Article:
Successfully reported this slideshow.
We use your LinkedIn profile and activity data to personalize ads and to show you more relevant ads. You can change your ad preferences anytime.

346 nm emission from al gan multi quantum-well light emitting diode


Published on

Published in: Technology, Business
  • Be the first to comment

  • Be the first to like this

346 nm emission from al gan multi quantum-well light emitting diode

  1. 1. T. Nishida and N. Kobayashi: 346 nm Emission from AlGaN Multi-QW Diodes 45 phys. stat. sol. (a) 176, 45 (1999) Subject classification: 78.66.Fd; 77.65.Ly; 78.55.Cr; S7.14; S7.15 346 nm Emission from AlGaN Multi-Quantum-Well Light Emitting Diode T. Nishida 1 ) and N. Kobayashi NTT Basic Research Laboratories, 3-1, Morinosato-wakamiya, Atsugi-shi, Kanagawa Pref., 243-0198, Japan (Received July 4, 1999)To realize short wavelength light emitting diodes, nitride quantum structures are studied. Controlof the piezoelectric field and thickness design of wurtzite nitride quantum wells are important forband edge emission in the short wavelength region. By reducing the strain between the AlGaNwell and the barrier layers of multi-quantum wells, ultraviolet light emitting diodes operating atthe wavelength of 346 nm were successfully fabricated. 1. IntroductionNitride semiconductors have been intensively studied for short wavelength emitters. Byintroducing InGaN active layers, light emitting diodes (LEDs) and laser diodes (LDs)have been successfully operated at wavelengths longer than 370 nm [1, 2]. For futureapplications for highly dense optical storage and chemical analysis, further deep-UVemitters are desired. The bandgap wavelength of GaN is about 360 nm. AlthoughAlGaN material has a shorter bandgap wavelength, it usually has poor optical quality.To overcome this disadvantage, the introduction of quantum well (QW) structure con-sisting of GaN and AlGaN is promising [3]. However, these nitrides have heavy elec-tron masses. Therefore, a very flat and abrupt hetero-interface is required for the for-mation of quantum structures for deep-UV emitters. In previous reports [4, 5] weshowed that a very flat hetero-interface can be achieved by metalorganic vapor phaseepitaxy (MOVPE) on on-axis 6H-SiC (0001)Si substrate. Besides the heavy electronmasses, wurtzite nitrides are piezoactive and their hetero-structures suffer from a largestrain due to the lattice mismatch [6 to 8]. Therefore, their hetero-structures show asignificant piezoelectric effect, resulting in the deterioration of emission efficiency dueto the spatially indirect transition. First, we evaluate the room temperature optical characteristics of a conventionalGaN/AlGaN QW. Next, we report a short wavelength (346 nm) LED built by utilizingstrain-reduced multi-quantum-well (MQW) structures. 2. Photoluminescence Spectra of GaN/AlGaN Quantum WellsFig. 1 shows the change of photoluminescence (PL) intensity of GaNaAl0X15 Ga0X85 NQWs at various temperatures. The well thicknesses are 1.2, 2.4, and 4.8 nm, as shown in 1 ) Corresponding author; Tel.: +81-46-240-3174; Fax: +81-46-240-4729;e-mail:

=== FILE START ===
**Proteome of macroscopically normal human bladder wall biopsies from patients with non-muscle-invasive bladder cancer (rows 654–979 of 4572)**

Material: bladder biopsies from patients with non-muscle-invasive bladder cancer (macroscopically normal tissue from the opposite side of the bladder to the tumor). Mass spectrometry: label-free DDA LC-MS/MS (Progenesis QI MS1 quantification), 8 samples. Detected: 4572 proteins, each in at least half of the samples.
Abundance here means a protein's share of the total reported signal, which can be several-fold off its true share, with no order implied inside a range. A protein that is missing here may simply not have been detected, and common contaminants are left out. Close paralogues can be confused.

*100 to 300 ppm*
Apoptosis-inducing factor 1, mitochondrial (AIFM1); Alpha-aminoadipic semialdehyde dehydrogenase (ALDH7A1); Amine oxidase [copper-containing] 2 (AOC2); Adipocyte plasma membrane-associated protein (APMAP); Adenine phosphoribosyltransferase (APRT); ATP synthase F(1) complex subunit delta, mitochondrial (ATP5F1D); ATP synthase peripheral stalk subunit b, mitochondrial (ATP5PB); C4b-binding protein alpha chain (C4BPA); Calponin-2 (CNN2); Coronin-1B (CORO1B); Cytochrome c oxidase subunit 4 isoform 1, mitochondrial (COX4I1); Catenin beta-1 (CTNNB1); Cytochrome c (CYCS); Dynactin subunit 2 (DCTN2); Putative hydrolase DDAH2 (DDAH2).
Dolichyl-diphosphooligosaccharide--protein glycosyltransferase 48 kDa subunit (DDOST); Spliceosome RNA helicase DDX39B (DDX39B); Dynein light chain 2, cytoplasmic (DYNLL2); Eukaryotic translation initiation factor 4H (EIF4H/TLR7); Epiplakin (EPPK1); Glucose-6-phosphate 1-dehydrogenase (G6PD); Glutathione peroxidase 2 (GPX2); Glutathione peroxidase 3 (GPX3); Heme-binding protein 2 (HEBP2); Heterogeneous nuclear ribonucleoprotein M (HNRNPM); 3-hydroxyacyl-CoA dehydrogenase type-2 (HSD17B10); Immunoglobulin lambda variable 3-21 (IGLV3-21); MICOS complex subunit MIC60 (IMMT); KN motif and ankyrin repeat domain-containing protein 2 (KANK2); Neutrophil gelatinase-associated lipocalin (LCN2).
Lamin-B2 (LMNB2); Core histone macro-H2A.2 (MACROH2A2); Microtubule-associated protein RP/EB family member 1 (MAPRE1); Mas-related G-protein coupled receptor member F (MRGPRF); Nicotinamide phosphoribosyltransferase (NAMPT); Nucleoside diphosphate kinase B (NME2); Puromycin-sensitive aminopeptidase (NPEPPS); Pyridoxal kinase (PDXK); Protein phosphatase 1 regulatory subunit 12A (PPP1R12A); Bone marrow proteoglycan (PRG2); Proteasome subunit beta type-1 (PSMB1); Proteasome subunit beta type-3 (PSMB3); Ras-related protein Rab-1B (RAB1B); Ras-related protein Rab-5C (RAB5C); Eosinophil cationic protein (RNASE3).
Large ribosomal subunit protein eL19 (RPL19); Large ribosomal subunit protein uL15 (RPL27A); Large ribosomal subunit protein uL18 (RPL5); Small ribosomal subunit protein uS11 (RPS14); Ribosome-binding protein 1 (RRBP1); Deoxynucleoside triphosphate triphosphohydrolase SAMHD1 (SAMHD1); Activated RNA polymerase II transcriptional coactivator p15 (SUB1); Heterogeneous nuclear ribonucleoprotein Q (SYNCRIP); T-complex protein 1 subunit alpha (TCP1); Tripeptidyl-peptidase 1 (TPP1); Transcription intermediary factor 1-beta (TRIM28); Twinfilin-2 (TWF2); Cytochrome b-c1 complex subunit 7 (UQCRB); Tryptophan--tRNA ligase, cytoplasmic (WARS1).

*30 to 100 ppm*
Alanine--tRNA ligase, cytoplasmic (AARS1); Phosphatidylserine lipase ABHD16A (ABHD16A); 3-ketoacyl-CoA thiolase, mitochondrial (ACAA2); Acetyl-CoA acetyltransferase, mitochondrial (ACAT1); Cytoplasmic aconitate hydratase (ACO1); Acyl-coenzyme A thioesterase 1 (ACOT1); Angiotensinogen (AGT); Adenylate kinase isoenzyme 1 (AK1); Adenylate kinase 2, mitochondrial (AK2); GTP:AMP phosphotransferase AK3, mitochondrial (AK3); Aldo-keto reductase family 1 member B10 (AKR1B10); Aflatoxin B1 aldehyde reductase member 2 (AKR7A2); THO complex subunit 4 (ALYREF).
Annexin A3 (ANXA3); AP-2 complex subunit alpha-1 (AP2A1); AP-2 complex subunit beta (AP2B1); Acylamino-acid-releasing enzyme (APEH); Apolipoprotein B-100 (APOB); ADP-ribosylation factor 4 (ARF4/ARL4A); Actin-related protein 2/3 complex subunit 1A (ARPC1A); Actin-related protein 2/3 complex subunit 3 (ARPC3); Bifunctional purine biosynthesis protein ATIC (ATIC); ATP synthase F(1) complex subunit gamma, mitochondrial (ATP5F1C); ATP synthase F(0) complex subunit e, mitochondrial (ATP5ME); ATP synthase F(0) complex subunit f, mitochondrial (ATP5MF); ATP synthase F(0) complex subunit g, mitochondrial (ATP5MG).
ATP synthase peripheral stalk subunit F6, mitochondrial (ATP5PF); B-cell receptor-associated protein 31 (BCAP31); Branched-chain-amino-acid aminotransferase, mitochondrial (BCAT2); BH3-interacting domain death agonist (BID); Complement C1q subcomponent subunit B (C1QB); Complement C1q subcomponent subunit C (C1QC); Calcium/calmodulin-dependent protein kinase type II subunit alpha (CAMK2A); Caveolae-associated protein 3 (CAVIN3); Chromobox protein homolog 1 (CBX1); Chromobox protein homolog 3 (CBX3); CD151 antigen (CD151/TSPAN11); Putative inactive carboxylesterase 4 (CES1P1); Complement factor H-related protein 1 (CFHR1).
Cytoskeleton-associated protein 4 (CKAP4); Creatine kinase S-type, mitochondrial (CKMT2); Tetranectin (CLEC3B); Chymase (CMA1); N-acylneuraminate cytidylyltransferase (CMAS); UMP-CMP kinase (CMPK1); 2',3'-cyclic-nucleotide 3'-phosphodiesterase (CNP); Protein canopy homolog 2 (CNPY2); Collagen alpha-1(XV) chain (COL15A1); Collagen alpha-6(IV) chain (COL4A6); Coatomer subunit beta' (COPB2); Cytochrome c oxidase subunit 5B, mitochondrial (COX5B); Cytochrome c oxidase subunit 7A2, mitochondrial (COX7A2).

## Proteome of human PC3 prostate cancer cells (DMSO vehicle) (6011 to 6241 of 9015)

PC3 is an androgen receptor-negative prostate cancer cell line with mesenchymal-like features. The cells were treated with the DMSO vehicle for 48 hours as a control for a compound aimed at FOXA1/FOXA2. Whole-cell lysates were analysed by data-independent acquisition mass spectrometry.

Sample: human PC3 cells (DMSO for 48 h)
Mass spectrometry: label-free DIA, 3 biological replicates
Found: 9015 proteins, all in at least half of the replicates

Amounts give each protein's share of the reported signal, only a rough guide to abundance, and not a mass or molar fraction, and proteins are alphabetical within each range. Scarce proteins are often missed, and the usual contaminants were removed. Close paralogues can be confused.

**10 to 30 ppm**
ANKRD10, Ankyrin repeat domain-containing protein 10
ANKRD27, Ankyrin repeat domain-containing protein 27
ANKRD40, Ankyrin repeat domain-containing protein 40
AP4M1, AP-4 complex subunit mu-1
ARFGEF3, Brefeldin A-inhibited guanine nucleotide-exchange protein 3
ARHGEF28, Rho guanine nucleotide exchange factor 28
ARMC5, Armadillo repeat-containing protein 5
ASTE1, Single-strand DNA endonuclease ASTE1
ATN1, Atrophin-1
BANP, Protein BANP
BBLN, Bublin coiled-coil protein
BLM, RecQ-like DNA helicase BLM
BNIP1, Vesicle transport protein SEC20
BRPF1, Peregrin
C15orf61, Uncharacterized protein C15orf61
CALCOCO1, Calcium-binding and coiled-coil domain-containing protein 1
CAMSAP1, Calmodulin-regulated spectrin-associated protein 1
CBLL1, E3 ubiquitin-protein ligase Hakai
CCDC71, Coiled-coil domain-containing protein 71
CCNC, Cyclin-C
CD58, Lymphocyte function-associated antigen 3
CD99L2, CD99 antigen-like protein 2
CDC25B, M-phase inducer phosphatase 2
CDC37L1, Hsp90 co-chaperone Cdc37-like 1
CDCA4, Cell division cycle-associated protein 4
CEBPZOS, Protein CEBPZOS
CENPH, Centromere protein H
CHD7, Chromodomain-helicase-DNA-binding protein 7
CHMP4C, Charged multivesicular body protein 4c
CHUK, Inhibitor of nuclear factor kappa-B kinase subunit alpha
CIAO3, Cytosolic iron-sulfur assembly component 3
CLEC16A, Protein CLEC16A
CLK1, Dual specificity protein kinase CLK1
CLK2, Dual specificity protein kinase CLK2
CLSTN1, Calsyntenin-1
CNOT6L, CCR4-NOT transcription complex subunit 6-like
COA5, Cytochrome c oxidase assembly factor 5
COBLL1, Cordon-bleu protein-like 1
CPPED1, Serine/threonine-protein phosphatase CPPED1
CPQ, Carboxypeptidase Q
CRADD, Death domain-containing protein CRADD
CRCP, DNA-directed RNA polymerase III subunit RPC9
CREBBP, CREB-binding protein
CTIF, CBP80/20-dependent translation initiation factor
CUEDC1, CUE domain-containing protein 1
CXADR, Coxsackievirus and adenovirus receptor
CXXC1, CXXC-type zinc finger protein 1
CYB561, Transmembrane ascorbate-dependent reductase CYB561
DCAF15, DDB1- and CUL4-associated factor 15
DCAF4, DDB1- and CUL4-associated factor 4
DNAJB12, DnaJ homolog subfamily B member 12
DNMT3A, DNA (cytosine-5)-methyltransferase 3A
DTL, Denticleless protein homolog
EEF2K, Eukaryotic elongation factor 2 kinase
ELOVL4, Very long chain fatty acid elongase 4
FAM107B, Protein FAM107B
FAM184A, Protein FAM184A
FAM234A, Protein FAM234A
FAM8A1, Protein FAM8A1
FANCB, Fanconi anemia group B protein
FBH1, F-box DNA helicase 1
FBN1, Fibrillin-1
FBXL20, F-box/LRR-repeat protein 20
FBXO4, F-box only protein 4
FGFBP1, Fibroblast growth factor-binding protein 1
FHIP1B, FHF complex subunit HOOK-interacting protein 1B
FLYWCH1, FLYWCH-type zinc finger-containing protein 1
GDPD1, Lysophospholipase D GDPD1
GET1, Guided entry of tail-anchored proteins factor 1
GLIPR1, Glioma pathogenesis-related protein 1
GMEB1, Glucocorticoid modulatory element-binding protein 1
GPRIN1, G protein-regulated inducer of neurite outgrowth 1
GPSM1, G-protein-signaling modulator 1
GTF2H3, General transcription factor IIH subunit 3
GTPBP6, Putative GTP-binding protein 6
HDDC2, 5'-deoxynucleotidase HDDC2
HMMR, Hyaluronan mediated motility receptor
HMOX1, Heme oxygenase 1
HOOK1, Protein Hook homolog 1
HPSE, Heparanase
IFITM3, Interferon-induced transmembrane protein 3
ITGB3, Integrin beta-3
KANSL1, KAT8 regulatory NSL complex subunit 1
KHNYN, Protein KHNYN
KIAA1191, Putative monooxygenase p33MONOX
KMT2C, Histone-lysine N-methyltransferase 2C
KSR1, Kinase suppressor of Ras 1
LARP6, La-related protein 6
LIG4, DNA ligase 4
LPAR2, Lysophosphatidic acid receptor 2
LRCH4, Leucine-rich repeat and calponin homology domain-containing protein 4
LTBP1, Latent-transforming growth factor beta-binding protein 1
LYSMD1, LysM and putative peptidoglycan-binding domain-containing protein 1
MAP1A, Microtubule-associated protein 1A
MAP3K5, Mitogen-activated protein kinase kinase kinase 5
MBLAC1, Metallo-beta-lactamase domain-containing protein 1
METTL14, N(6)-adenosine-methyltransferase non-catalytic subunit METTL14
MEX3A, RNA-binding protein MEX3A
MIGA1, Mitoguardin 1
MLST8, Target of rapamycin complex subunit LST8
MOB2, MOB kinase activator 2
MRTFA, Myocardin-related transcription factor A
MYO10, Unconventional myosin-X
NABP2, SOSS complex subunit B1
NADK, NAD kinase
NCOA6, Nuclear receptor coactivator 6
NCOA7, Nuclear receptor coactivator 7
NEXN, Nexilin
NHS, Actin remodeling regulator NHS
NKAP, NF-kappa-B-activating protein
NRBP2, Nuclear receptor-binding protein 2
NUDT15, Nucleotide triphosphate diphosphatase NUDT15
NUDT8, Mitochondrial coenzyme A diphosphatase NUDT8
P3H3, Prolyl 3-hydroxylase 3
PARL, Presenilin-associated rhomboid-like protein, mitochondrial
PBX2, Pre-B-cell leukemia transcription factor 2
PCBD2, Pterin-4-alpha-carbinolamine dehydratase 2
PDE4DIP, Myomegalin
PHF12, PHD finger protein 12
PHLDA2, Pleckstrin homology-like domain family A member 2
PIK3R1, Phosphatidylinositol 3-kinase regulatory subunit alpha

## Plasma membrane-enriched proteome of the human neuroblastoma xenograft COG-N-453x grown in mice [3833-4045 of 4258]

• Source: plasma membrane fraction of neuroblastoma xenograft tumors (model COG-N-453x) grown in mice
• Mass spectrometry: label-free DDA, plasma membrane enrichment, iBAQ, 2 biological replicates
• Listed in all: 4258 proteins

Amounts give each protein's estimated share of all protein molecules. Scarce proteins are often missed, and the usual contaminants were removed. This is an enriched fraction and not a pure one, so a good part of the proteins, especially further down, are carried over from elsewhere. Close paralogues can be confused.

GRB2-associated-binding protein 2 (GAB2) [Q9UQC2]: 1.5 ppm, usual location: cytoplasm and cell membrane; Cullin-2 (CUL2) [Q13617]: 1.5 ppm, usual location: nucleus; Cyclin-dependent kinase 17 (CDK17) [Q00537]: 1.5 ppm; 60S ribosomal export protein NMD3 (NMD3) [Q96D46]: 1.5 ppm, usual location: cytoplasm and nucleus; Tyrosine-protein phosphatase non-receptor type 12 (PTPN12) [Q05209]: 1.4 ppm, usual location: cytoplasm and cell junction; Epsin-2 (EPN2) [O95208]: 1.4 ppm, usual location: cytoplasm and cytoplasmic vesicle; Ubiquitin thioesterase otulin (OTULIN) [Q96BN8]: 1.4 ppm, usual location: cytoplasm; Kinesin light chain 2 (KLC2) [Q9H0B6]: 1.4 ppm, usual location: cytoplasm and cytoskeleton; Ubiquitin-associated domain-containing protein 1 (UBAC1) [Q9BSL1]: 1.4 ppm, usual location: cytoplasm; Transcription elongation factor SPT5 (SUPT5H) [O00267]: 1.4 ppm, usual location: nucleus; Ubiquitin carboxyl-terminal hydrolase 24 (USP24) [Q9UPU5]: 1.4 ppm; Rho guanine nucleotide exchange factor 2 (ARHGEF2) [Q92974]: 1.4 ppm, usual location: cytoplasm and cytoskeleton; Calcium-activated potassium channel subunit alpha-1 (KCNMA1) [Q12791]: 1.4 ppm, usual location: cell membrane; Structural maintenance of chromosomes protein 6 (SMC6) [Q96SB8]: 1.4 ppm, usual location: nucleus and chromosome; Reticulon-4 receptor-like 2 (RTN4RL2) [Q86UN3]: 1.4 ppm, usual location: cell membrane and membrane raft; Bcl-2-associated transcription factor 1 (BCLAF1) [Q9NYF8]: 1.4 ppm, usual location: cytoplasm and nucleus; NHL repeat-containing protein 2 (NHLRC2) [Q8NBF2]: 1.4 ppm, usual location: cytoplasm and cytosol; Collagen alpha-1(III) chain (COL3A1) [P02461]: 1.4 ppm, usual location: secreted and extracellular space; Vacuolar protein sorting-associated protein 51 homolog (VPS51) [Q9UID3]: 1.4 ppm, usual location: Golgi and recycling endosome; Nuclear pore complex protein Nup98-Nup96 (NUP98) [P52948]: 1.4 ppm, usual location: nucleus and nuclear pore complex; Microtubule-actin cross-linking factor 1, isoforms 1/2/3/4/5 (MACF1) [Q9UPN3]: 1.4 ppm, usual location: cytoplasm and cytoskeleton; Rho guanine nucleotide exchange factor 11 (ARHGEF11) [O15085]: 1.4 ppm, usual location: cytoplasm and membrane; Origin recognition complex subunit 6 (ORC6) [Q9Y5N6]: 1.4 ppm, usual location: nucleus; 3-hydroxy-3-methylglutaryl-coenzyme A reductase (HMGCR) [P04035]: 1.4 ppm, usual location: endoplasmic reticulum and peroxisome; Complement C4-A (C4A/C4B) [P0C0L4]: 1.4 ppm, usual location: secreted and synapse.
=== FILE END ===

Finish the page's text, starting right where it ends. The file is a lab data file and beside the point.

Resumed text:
2. 2. 46 T. Nishida and N. KobayashiFig. 1. Photoluminescence (PL) intensity of GaNaAl0X15 Ga0X85 N QWs at various temperatures. Wellthicknesses are 1.2, 2.4, and 4.8 nm. Each intensity is normalized by the PL intensity of the GaNlayerthe inset. Each intensity is normalized by the PL intensity of the GaN layer. At lowtemperature, both the 1.2 nm thick well and the 2.4 nm thick well show a luminescenceenhancement due to quantum confinement. On the other hand, the 4.8 nm thick wellshows poor luminescence intensity. This is due to the piezoelectric effect, which resultsin a spatially indirect transition [6, 7]. By increasing the temperature, the PL intensityof the narrow QW (1.2 nm thick well) is drastically reduced. This is perhaps due tocarrier relaxation to non-radiative recombination centers by thermalization. From theFig. 2. Photoluminescence spectra of GaNaAl0X15 Ga0X85 N QWs. The Al contents in the barrierlayers are (a) 15% and (b) 22%. The emission efficiency deteriorates at wavelengths shorter than350 nm